1936 3/4 HP Maytag

A young collector's first antique gas engine

| July 2010

  • 1936 Maytag 2
    The 1936 3/4 HP Maytag engine bought and restored by 11-year-old Jarrett Hall, Frazeysburg, Ohio, on display at the 2009 Tri-State Gas Engine and Tractor Assn. show in Portland, Ind.
    Photo by Christian Williams
  • 1936 maytag 1
    The 1936 3/4 HP Maytag engine bought and restored by 11-year-old Jarrett Hall, Frazeysburg, Ohio, on display at the 2009 Tri-State Gas Engine and Tractor Assn. show in Portland, Ind. Jarrett did all of the restoration work himself and even added his own custom touch.
    Photo by Christian Williams

  • 1936 Maytag 2
  • 1936 maytag 1

There’s nothing quite like buying your first antique gas engine. It’s a special occasion that most collectors never forget. And it’s often just as memorable for the veteran collectors who help facilitate that special moment.

At the 2009 Tri-State Gas Engine and Tractor Assn. show in Portland, Ind., Kevin Turnbill was watching over a small stable of gas engines that included a 1936 3/4 HP Maytag. And while the engine itself was a nicely restored example, the real story was the person who bought and owned it – 11-year-old Jarrett Hall of Frazeysburg, Ohio.

Jarrett would have loved to be sitting with Kevin at the show talking about his first engine, but he had just started the new school year earlier that week and couldn’t make it. Fortunately, Kevin was more than willing to talk about Jarrett and the Maytag on his behalf. “He’s done all of the work on it,” said Kevin. “He likes the little engines and I told him I would bring it out for him.”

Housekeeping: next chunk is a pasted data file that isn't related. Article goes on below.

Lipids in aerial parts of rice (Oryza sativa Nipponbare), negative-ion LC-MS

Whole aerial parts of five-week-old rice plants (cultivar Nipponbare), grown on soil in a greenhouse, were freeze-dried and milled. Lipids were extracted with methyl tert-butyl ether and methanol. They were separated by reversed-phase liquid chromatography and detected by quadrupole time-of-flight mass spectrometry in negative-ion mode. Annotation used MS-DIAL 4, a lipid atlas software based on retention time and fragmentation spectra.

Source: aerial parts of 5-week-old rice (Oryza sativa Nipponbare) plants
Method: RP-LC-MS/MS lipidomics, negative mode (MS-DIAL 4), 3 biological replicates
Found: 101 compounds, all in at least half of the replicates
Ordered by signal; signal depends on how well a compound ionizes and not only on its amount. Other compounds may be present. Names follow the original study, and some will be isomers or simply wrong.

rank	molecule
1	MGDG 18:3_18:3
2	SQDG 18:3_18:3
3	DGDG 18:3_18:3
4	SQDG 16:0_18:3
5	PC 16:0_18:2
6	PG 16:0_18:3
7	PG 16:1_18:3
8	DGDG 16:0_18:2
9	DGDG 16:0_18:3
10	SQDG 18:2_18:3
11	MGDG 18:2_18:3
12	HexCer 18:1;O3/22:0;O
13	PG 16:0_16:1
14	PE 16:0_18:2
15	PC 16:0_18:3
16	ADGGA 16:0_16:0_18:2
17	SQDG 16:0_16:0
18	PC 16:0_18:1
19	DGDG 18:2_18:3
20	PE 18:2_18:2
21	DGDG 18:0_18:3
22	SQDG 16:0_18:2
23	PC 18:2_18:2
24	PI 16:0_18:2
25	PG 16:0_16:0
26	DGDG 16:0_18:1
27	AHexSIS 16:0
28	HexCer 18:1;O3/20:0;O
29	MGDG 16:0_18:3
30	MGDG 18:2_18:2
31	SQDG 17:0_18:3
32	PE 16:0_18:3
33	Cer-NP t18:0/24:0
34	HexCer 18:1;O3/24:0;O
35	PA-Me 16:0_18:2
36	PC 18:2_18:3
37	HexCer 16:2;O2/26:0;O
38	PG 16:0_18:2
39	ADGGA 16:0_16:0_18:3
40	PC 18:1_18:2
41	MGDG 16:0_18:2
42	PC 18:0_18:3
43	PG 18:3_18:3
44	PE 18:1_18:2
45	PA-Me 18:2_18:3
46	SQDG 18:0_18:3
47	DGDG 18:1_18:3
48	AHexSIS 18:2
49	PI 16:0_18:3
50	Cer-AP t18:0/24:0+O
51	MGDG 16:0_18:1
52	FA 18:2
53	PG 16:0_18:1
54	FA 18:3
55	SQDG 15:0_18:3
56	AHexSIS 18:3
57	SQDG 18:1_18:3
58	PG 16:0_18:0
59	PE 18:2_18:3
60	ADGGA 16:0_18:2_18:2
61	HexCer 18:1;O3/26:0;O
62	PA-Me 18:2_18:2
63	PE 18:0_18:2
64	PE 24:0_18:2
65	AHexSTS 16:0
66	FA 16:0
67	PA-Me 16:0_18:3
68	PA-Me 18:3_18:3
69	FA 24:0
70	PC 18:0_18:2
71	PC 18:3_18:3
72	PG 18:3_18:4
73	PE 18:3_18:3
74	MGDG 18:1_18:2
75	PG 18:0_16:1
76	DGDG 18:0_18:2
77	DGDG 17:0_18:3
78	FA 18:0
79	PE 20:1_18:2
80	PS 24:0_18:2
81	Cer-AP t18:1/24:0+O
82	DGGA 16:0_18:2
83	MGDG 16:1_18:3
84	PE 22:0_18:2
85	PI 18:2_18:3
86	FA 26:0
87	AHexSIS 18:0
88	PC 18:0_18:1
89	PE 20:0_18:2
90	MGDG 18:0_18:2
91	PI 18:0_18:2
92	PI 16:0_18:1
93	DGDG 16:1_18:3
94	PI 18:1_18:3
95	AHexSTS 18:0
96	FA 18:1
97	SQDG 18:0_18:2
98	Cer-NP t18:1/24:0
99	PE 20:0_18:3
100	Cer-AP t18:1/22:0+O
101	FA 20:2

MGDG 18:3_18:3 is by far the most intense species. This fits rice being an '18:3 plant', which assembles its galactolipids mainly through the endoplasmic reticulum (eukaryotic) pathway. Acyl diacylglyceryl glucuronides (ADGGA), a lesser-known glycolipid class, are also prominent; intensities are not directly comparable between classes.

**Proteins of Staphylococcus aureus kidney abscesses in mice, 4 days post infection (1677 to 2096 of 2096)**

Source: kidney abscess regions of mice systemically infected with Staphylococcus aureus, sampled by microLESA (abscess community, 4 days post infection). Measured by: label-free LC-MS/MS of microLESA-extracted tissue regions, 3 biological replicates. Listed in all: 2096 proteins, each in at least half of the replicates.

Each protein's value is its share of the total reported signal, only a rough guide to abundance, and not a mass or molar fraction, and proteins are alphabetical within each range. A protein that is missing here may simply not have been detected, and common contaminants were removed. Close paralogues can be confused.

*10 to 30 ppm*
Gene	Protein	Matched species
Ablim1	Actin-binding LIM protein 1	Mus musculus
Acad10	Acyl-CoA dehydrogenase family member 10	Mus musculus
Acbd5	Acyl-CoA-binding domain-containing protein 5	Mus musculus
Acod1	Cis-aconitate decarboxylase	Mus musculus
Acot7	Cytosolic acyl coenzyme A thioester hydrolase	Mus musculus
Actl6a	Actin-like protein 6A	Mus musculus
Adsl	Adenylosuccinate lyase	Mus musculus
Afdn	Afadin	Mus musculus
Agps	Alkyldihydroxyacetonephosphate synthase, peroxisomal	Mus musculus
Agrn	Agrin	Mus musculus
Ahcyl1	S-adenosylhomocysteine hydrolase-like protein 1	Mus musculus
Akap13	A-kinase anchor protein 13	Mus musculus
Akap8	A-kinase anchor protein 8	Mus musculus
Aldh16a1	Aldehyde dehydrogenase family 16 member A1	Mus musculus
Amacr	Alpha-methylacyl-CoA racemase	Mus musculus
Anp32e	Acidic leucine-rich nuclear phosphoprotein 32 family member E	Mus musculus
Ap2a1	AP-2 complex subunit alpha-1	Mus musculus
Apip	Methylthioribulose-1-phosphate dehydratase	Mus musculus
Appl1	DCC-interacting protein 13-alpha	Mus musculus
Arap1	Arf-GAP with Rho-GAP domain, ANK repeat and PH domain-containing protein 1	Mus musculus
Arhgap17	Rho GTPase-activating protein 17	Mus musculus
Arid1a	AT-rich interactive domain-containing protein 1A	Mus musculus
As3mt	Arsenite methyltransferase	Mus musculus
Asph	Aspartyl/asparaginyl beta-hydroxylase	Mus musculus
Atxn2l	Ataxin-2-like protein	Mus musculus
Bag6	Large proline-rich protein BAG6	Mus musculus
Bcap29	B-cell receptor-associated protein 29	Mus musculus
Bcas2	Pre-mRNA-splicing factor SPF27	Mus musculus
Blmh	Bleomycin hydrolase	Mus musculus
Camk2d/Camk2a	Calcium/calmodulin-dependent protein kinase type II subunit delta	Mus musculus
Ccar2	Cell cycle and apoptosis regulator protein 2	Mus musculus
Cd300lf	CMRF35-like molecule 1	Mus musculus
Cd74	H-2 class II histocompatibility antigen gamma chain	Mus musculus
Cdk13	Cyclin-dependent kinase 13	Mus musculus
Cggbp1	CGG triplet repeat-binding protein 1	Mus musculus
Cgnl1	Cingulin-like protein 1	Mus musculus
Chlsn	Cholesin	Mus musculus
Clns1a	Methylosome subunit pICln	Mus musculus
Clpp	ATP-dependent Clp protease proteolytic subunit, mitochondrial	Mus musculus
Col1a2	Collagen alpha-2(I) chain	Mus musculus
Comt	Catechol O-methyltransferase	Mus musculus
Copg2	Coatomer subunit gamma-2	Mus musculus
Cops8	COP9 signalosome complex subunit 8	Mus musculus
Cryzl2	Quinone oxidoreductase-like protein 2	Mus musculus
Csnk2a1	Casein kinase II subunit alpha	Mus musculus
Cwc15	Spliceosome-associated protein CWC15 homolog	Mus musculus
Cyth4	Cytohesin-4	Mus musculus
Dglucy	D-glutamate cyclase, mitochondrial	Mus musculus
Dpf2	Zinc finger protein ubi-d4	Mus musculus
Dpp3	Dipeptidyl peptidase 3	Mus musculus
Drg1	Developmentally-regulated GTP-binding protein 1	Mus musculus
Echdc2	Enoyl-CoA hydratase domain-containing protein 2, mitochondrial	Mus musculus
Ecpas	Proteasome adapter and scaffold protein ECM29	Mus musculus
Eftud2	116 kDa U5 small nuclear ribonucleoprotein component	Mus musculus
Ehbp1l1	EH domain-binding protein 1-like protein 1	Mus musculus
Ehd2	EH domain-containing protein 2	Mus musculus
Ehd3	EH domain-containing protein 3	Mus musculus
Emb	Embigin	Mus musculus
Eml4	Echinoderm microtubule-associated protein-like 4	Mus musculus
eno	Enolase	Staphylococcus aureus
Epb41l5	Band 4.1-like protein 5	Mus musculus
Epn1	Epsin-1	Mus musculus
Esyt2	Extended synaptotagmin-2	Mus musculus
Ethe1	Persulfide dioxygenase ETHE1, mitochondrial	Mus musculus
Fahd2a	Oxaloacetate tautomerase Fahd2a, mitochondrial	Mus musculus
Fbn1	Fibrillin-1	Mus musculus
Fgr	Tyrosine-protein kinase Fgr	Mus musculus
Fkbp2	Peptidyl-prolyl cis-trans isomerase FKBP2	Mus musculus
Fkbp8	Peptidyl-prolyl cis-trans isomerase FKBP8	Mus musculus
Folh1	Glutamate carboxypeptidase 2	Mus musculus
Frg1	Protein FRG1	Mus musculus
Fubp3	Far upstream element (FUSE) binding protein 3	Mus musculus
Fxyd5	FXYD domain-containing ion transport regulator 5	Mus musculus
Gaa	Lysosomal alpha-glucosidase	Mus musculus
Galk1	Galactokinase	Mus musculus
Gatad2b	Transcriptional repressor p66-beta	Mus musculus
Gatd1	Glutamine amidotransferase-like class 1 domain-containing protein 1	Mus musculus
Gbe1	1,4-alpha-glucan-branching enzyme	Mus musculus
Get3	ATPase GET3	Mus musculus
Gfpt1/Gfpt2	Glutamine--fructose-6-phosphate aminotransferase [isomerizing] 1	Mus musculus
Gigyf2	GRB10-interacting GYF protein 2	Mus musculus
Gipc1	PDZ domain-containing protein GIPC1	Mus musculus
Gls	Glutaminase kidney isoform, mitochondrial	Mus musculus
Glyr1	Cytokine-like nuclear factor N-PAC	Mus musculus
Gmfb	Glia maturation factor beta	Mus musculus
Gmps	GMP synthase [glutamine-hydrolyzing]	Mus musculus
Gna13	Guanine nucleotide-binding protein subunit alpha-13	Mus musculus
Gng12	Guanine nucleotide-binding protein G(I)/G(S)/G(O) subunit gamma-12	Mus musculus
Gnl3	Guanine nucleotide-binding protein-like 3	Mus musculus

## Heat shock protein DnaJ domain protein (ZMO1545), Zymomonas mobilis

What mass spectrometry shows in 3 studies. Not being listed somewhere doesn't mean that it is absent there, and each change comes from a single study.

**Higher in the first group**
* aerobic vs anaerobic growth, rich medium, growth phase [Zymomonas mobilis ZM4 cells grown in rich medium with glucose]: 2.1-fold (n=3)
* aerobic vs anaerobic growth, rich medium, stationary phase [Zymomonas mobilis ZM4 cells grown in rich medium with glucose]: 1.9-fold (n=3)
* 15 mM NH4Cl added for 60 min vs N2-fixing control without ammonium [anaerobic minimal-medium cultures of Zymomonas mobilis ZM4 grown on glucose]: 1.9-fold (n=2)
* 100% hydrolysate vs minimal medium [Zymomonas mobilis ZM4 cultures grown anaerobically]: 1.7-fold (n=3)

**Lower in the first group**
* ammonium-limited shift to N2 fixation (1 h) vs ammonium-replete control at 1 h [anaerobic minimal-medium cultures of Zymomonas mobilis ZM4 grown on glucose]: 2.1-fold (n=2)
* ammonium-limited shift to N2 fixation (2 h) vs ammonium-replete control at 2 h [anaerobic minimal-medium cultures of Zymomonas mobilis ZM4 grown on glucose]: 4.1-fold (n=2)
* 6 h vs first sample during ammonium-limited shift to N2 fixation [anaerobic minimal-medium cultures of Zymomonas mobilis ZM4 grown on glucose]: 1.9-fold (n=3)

The third player in this story is “Maytag Mark,” a member of the Maytag Collectors Club and regular attendee of the Portland show, whom Jarrett bought the engine from. Kevin said the Maytag cost $150 plus another $60 to get it running, but that was offset by a significant discount from Maytag Mark. Kevin and Mark are two of many antique gas engine collectors who recognize the future of the hobby depends on younger generations getting involved. For Mark, the most important aspect of this transaction wasn’t the money to be made – it was the opportunity to get a young collector interested in the hobby. And by all accounts, mission accomplished. “He’s really into it,” affirmed Kevin.



Randy Richmond
8/20/2013 12:54:29 AM

Hello, I have one of these. a 1936 3/4 HP Maytag engine, has compression but missing parts. anyone with intrest in it. mail me at deanrdr5252@yahoo,com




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